The 19-member eurozone now boasts the lowest jobless rate in about 10 years, the EU’s statistics office has announced.
It also reported a slight increase in consumer prices after months of declining inflation.
Unemployment in the 19 countries that use the euro fell to its lowest level in a decade as the region’s economy kept benefitting from waning worries over debt problems.
EU statistics office Eurostat said Wednesday the rate dropped to 8.5 percent in February from 8.6 percent in the previous month, marking the lowest level since December 2008, shortly after the bankruptcy of US investment bank Lehman Brothers plunged the world into a financial crisis.
The number of people out of work fell by 141,000 to below 14 million.
Joblessness in the larger European Union stood at 7.1 percent in February, a slight decrease from the 7.2 percent logged in January.
The Czech Republic registered the lowest unemployment rate in the EU (2.4 percent), with Germany and Malta both logging 3.5-percent rates. Greece found itself at the other end of the spectrum, with its jobless rate standing at 20.8 percent.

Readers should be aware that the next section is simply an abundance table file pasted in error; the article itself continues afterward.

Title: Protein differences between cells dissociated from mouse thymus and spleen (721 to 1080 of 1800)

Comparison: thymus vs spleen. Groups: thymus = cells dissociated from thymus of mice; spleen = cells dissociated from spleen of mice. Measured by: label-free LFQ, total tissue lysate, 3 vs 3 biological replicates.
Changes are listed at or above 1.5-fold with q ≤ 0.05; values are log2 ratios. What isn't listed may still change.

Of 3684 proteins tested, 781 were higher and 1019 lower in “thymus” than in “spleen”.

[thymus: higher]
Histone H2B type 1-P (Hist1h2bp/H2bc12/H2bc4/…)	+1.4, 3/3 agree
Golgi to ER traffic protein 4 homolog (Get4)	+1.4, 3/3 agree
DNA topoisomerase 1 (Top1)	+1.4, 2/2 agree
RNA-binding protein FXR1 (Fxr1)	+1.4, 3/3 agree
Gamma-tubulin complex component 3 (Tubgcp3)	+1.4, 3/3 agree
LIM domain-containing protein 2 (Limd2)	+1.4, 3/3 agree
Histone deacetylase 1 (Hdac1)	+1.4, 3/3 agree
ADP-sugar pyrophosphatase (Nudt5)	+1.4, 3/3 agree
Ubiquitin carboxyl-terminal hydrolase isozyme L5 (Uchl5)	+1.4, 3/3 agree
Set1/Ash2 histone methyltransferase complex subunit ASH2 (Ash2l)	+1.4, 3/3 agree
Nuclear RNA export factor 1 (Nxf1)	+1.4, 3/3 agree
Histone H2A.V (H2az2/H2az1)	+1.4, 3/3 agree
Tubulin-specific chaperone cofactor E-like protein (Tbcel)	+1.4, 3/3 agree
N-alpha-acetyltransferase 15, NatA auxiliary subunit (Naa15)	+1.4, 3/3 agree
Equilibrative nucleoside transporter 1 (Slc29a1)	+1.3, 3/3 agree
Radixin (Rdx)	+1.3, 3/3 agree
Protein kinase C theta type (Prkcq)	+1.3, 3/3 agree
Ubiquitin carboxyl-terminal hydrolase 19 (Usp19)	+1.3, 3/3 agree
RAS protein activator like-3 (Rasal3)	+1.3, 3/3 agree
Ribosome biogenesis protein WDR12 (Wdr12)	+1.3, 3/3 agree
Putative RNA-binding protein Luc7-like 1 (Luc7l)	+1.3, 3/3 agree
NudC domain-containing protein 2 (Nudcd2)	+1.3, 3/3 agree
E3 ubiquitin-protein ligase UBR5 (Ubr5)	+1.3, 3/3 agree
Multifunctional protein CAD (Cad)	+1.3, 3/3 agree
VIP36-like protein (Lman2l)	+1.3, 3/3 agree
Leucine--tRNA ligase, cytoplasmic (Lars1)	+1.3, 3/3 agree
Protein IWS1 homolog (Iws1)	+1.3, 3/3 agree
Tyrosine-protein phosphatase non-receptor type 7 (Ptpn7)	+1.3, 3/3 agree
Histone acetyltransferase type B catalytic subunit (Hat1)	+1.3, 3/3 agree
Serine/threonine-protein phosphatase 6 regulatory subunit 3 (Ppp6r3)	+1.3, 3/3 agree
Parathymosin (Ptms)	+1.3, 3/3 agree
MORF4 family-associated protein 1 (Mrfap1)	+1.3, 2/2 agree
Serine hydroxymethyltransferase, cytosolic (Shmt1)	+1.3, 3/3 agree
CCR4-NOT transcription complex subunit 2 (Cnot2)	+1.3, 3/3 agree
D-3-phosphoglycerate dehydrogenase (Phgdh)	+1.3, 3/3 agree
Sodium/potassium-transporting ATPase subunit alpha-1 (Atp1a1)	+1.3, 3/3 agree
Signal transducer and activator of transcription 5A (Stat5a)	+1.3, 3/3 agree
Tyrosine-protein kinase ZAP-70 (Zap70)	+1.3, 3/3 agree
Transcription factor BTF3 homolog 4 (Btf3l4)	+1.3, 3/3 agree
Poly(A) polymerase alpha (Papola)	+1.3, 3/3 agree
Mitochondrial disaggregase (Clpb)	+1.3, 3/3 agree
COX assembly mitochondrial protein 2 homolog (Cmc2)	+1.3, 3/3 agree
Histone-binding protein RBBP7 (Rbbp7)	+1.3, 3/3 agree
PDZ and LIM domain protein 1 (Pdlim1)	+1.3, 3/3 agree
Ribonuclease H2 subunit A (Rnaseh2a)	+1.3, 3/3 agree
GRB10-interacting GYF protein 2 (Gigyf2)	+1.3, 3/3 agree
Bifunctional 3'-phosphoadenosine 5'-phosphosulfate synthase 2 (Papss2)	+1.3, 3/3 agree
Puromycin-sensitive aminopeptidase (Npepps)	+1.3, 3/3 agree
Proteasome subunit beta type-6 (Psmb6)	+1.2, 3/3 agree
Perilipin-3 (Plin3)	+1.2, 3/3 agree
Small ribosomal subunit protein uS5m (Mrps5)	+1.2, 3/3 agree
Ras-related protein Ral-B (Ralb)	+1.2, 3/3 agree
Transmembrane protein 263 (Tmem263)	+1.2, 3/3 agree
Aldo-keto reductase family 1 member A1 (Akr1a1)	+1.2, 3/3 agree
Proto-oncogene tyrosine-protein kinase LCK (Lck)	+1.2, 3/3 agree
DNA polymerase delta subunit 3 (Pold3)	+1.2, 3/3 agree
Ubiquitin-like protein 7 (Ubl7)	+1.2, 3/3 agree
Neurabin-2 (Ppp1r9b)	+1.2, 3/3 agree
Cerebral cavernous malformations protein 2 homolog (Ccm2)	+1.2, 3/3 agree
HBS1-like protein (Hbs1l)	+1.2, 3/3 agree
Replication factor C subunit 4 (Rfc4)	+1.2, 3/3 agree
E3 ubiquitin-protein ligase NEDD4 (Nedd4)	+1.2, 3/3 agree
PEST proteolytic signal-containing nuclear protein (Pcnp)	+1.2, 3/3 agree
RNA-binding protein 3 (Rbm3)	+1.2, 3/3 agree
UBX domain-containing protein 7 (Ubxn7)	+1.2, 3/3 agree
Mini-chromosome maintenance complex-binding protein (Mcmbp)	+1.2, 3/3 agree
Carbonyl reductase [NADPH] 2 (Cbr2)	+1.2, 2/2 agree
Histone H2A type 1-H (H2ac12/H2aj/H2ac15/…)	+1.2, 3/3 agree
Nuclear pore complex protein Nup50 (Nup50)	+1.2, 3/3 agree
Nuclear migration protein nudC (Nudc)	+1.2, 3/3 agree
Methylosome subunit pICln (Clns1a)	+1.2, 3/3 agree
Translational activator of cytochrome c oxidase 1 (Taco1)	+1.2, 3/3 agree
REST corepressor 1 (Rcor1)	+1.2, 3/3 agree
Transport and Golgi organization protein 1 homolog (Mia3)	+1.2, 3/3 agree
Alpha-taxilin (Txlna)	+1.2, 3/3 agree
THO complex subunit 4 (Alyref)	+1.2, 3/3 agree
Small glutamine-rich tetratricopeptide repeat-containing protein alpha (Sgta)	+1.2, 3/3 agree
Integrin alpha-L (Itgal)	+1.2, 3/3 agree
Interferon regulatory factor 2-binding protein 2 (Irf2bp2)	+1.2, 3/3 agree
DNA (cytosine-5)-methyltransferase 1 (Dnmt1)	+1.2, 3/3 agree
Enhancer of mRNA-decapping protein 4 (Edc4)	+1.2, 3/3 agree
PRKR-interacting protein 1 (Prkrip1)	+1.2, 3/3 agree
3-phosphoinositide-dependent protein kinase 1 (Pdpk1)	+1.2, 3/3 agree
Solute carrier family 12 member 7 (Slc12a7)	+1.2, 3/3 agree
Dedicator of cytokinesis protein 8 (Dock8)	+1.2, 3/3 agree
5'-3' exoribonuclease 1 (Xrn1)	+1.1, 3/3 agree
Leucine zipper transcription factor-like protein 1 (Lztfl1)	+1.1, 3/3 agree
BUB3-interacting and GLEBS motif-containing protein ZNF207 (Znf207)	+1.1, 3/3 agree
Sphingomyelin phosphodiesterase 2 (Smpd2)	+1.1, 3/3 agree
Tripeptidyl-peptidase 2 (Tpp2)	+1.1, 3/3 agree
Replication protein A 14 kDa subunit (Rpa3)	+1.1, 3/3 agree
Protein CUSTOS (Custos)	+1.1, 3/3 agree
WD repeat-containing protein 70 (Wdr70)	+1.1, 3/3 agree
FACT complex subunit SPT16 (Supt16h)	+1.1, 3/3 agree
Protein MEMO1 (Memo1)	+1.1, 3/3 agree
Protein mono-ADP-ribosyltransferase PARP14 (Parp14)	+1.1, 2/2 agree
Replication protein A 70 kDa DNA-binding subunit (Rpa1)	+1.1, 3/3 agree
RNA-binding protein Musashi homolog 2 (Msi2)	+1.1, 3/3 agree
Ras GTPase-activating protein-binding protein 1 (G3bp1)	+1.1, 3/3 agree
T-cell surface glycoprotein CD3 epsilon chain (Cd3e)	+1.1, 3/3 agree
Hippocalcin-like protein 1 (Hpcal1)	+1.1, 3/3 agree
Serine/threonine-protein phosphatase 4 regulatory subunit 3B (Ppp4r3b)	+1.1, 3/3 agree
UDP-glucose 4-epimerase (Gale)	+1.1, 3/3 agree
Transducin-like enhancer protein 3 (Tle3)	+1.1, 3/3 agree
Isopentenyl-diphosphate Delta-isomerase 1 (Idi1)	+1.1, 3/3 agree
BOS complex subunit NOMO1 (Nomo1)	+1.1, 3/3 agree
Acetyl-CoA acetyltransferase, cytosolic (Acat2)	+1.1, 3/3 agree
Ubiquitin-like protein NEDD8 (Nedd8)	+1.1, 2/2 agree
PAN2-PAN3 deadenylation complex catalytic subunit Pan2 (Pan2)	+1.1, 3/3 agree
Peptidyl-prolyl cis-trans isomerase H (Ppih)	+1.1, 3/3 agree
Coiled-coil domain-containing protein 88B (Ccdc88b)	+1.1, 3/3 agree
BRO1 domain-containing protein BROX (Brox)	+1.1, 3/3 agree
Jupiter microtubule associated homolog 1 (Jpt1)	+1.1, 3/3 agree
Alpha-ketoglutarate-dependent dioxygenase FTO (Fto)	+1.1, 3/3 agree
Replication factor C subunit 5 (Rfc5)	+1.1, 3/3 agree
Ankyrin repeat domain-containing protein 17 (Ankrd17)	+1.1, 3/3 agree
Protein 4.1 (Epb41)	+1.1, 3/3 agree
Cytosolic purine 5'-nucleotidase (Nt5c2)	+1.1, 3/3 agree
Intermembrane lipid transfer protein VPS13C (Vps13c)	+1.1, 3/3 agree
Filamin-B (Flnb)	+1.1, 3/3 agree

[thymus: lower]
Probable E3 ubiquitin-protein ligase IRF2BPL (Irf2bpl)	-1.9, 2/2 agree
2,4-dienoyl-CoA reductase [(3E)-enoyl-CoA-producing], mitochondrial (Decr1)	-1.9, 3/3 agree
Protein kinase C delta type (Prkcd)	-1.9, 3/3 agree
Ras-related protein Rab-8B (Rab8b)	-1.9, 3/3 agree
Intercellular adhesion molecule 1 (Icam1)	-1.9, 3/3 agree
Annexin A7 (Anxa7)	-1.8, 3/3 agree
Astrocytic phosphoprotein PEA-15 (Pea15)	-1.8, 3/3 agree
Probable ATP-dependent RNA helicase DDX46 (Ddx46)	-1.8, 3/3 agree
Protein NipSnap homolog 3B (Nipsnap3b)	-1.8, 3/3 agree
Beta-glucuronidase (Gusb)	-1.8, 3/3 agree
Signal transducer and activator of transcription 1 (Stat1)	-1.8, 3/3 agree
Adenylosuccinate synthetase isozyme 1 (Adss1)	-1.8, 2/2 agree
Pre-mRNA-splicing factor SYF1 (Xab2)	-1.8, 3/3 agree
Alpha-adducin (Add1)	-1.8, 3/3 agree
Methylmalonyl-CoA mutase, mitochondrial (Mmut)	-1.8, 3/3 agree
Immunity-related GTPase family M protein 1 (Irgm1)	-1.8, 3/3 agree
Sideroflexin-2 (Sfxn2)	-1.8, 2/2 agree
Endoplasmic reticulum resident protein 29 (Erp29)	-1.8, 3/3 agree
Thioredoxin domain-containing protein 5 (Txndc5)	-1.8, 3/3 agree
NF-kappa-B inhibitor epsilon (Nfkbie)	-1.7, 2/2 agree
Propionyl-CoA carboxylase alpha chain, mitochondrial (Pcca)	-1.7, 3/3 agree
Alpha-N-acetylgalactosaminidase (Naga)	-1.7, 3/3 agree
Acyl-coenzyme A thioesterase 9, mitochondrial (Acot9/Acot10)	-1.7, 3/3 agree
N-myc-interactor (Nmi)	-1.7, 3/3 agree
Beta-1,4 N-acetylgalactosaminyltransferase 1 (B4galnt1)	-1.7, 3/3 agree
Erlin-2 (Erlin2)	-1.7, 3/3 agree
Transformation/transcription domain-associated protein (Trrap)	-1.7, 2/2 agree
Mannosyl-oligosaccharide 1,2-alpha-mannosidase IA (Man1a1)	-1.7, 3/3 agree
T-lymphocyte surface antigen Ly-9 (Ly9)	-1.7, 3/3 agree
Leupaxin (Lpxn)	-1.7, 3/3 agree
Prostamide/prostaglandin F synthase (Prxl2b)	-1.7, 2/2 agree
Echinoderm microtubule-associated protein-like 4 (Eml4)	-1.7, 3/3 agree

While unemployment was down, annual inflation in the eurozone jumped to 1.4 percent in March, ending several months of decline, but failing to come near the European Central Bank’s own target of close to 2 percent.
Eurostat said the uptick was led by food, alcohol and tobacco prices, which increased by 2.2 percent compared with March 2017.
Energy prices rose by 2 percent on the year, with smaller increases logged for services and non-energy industrial goods.